Mary Jane White – Three Poems


White Buffalo

Foretaste of spring, red haze, then green haze,
Tiny leaves breaking open in the trees,
Sky of stormy clouds, scissored by sun-rays,
Ford over the running water with green

Margins, a muddy brown herd of snow-
Melt, upon which the brisk wind has lapped
Long ripples of small white-caps . . .
For the still, blue eye of the white buffalo.

Open, clouded, and gilded as the sky,
It seems to gather into its body all the fresh
Odors of grass and running manure by
A rough shake of its head over the sluice

Of old and new travelling together,
Moving the deep bed of the river, first
One way and then another.

How Is It Enough To Say

The wise are not flustered,
With one searching out this or that object
That is truly lost?
Some shuttle, some key, some note.

One remark to bring solace.

How is it ever enough to say
The humane are not melancholy,
When this or that one is clearly both
At some juncture?

How is it enough to say

The bold are not anxious,
When this or that may prove unworthy
To do, actually?
Some venture, some truce, some war.



One who is late now runs to the door
Of her godforsaken wooden house


Through the first large & heavy drops


For many days lighter rans than were predicted
Lighter & then never
After their first erasures
Their first droplets


So it is as written


Not rescuing you
But plowing the sky


The clouds great soliloquizers
Beyond all entreaty or agreement
Their sinful gold-glint of high darkness
Their nothing slowly undoing one another
Uninterruptedly as in a love of oblivion
Or an humblness that mounts over you
Within this place & leaves you & many
With no suspicion of any infidelity to obliviousness


Nothing so preventable nor so flat of affect
As the nights of our familiar past


But how the past dissolves apparently slowly
With an evanescent rising
Bringing something like a trackless waste


As needles fall upon needles
As death becalms death


Or shall there yet be celebrations
A breakthrough upon reason
A sharpening of the belief that even our city
May fall to drought


Whether this prediction trouble us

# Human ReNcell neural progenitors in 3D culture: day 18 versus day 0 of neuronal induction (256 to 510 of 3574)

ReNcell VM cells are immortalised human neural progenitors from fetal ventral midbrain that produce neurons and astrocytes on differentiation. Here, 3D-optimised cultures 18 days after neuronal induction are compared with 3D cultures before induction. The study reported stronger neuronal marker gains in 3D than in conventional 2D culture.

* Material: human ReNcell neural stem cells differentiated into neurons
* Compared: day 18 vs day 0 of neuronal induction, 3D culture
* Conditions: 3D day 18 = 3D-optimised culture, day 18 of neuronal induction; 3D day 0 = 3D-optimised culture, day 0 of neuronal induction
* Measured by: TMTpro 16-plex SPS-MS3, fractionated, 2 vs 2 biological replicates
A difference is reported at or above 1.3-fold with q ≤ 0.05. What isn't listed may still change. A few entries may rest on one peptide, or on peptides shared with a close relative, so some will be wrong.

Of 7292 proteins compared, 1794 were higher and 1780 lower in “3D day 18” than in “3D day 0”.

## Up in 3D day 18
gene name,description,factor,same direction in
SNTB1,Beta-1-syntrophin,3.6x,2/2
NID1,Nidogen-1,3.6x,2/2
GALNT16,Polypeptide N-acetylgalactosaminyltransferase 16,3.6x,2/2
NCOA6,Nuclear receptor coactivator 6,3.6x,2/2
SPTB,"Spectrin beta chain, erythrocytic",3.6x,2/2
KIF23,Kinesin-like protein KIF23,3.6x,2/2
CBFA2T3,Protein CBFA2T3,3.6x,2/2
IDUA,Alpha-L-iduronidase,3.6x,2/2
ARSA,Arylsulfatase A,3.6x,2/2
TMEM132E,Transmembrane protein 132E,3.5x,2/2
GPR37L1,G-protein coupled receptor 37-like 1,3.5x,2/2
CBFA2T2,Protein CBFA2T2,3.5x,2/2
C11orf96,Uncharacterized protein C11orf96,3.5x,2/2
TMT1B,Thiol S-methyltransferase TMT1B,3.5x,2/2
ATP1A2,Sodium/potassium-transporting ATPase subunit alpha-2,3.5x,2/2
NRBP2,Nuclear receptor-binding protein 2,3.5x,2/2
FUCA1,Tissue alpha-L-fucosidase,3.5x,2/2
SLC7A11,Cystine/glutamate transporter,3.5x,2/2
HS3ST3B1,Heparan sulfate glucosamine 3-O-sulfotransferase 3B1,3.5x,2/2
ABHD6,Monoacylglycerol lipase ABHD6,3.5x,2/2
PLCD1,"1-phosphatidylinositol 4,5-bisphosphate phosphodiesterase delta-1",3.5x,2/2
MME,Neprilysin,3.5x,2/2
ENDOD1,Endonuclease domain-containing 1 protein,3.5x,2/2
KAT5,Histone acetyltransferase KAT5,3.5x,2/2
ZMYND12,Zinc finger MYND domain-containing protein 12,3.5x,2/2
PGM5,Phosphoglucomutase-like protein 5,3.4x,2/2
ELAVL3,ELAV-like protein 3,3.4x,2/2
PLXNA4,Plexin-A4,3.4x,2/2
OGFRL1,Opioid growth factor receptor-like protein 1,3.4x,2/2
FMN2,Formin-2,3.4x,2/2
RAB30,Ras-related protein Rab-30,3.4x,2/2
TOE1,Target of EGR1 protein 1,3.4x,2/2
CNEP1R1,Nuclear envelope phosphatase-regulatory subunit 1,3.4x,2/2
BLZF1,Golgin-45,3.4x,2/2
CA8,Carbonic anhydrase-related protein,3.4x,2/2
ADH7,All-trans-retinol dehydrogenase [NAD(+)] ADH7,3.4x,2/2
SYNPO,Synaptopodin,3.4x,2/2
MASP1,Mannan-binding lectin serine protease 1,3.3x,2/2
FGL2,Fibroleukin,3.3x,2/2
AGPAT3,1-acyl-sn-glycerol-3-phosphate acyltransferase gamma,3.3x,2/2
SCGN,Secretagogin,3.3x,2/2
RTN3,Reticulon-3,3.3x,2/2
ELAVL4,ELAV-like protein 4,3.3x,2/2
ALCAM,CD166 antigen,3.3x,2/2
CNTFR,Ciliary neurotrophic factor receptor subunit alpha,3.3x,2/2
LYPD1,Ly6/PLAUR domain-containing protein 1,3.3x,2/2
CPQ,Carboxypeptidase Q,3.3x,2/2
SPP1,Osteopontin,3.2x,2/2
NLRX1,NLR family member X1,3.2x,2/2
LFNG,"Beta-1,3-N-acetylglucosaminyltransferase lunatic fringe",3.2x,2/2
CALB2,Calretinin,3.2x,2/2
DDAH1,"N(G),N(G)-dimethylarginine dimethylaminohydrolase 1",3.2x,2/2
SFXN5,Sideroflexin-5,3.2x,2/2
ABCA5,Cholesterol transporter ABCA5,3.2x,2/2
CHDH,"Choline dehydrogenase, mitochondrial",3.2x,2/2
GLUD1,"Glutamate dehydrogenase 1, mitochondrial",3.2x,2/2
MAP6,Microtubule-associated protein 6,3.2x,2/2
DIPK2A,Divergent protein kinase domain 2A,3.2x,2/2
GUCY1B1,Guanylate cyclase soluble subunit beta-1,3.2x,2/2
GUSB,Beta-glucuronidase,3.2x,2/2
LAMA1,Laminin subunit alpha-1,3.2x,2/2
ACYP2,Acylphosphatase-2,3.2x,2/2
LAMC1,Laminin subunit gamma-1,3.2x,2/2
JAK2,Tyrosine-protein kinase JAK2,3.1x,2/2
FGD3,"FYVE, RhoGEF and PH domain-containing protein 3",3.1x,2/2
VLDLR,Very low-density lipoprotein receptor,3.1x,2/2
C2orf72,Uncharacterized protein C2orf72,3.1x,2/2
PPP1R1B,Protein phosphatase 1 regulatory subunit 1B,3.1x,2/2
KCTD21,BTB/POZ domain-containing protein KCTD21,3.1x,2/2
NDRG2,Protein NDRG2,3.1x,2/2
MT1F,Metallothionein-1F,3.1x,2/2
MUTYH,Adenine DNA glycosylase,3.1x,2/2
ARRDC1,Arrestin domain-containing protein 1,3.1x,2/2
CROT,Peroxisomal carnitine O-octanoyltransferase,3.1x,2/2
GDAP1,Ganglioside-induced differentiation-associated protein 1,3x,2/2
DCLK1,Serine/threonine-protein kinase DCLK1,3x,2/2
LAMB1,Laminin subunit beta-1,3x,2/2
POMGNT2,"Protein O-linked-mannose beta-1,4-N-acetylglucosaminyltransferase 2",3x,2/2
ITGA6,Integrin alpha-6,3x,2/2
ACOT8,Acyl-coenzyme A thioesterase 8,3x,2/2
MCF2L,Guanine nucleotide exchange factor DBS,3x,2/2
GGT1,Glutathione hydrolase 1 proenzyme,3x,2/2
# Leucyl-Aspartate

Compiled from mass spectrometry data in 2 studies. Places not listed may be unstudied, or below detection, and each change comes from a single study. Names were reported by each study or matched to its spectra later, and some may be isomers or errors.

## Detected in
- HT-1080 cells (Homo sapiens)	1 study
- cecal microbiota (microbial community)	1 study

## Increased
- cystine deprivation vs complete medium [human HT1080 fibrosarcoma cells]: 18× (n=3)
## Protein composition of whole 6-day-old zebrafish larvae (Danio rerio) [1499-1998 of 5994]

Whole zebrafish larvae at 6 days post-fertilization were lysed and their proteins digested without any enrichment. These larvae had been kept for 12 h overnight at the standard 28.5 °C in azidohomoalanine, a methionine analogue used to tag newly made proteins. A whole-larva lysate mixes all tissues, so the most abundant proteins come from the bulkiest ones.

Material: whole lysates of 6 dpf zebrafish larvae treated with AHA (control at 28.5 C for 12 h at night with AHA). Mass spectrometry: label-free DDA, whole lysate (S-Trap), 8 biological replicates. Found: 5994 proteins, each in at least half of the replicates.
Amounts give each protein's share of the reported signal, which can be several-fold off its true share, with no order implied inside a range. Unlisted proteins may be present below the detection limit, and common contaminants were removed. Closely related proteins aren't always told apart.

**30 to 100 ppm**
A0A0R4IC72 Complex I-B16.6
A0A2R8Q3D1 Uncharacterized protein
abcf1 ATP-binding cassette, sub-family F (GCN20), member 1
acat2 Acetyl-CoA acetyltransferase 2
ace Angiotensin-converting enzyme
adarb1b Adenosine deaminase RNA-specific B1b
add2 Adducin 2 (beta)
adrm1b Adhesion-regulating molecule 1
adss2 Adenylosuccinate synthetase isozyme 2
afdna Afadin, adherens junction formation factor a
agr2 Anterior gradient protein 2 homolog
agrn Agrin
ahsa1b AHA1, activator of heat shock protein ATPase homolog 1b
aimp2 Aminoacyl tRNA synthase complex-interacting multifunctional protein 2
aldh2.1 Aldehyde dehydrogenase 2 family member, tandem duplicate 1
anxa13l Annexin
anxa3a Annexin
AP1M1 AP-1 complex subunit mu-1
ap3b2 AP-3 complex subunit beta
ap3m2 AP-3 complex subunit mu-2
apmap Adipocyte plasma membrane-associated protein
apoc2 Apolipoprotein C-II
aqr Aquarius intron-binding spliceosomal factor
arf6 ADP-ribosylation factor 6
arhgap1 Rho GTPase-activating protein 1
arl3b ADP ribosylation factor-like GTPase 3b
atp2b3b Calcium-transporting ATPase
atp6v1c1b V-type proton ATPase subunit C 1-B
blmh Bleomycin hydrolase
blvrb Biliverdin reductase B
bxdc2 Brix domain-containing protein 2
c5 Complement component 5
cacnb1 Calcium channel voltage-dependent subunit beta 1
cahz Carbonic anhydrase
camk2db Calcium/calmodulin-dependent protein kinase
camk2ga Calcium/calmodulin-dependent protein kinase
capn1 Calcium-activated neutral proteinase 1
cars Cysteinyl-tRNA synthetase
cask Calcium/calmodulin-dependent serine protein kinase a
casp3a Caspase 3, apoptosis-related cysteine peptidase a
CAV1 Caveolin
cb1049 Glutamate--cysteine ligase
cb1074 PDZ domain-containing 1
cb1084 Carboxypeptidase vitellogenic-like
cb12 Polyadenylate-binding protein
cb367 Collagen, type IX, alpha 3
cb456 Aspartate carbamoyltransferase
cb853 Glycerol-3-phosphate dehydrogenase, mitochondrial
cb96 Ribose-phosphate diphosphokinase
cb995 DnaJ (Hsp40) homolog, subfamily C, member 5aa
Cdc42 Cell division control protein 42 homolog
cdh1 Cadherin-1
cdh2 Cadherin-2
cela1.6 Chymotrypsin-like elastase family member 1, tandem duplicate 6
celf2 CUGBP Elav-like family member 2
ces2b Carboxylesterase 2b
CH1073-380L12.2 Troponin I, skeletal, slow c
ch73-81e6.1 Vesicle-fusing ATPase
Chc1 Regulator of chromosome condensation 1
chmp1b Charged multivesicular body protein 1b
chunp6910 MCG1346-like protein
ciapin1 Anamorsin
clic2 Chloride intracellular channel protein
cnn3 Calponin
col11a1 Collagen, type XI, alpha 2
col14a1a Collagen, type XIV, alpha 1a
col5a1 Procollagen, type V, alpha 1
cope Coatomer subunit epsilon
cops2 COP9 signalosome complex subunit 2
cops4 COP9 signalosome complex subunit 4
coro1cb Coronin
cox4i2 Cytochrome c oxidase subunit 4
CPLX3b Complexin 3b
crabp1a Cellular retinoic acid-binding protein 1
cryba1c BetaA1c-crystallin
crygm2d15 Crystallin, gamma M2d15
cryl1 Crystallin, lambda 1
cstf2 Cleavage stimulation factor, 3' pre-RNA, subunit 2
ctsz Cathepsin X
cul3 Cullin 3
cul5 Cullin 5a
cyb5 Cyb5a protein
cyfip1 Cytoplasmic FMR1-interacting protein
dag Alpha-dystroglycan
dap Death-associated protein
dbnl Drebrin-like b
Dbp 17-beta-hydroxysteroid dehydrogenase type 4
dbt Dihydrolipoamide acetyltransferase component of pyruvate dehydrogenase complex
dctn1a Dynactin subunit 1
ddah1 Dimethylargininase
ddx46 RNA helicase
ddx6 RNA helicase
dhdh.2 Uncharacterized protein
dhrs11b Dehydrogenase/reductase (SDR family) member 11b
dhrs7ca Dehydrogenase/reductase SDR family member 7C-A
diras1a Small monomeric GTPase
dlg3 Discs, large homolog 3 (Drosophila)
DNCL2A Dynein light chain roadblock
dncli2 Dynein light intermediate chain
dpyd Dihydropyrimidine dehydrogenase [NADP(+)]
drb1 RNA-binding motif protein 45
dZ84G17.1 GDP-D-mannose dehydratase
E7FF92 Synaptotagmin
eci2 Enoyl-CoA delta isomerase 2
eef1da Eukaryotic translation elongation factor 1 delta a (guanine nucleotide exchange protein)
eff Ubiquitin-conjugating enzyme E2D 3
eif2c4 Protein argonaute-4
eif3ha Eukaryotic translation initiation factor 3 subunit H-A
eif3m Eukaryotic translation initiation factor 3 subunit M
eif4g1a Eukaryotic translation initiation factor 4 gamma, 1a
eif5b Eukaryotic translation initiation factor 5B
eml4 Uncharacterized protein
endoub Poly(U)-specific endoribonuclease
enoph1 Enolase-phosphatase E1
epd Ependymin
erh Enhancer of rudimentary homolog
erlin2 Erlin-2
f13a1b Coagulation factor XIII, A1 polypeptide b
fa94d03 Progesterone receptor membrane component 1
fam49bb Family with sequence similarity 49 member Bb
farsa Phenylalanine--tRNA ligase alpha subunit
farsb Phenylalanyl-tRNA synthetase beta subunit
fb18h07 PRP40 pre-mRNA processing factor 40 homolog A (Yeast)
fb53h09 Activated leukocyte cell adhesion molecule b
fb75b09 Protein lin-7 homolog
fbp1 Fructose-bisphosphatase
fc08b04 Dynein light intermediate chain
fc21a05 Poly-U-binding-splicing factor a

Or be false
How familiar a complaint


Put away your concern cries the lightest rain


Welcome your future
Nearer than it was wont to come ever before
Entering the windows you have opened to it


& the small intimations once so far from you
Are come suddenly raucous over the roof


Ah these are the continuances of a moment
Nothing is in dispute
I return albeit unwillingly
That you be tempted to adhere
O longer & longer to quiescent hope
& if our laughter make no pronouncement upon this
I return home again
& while this feeling may linger a lifetime
There now it is past


Dropping its warm gulf of moisture


Put away the self
That it may never again fall out of the sky
With its new-born self-absorption


Let it take me out of mind
How the sun is become lawless
& how it shall become a quietude
Within our compounding


& how the separation of my parts
Shall be unknowing
Breaking no silence
& even now is travelled beyond
& how indifference is absorbed into an unbraiding
Begun at the apex of life’s-molecule


The one brewed within all your previous
& celebrated passings-over


So I stand cooling
As I may believe
As unneeded seed lured
Downward & nearer the bottom
Sinking too early
To retard the deaths of mature forms


O that all these mature forms may be preserved
& also their nymphs from the beginning
In the past’s ever-quickening narrows
In its long-rushing white-waters


O may I stand quiet
Before the lightest rains of tomorrow
Stand mute


Oblivious of every erasure


I think how quickly you think on your useful feet
On your toes in the dust


In your forgetting
& not speaking
& of the gone year
At its emptiest


Out of which pours
A profound groan
A final earthen-darkness


& then some sane lemony light pointedly
Through a door left ajar
As a single straight spire might ripple up
Against masses of heavy cloud
So like an unbroken brow
A broad swath unmoving upon the sky
Beneath this moon
With all these stars drawn back
Shining without being remarked


Small exhalations producing no movement
No winking of any eye


May this light rain fall on me in contempt of all order
As you remain unbowed
Unchanged from the beginning


Though we fail again of all hilarity


Letting rise again the one who had covered us
First as a god
& then as manifest in all the earthly forms
That have pleased us


Author’s Statement on Beauty

White Buffalo is an attempt at song.  How Is It Enough To Say is a quarrel with certain tenets of Confucian thought—carried forward in song.  Apex is a meditation—in the now near-erased voice of prayer—written in fragments of song. Beauty is a lasting song.  In some form.


Mary Jane White is a poet and translator, from Amen Lake, Deer River, Minnesota, MFA University of Iowa Writers’ Workshop, received NEA Fellowships in 1979 and 1985 in both poetry and translation, twice awarded writing scholarships to Bread Loaf (1979, 2016) and to Squaw Valley Community of Writers (2006). Her Book Starry Sky to Starry Sky (1988) is available from Holy Cow! Press, and contains translations of Marina Tsvetaeva which first appeared as a long feature in The American Poetry Review. Recent Tsvetaeva translations include: New Year’s, an elegy for Rilke, a chapbook from Adastra Press (Massachusetts); “Poem of the Hill” in the Summer 2007 issue of The New England Review; “Poem of the End” in the Winter 2008 issue of The Hudson Review, reprinted in two anthologies, From a Terrace in Prague, (Prague 2011) and Poets Translate Poets, (Syracuse 2013). More at: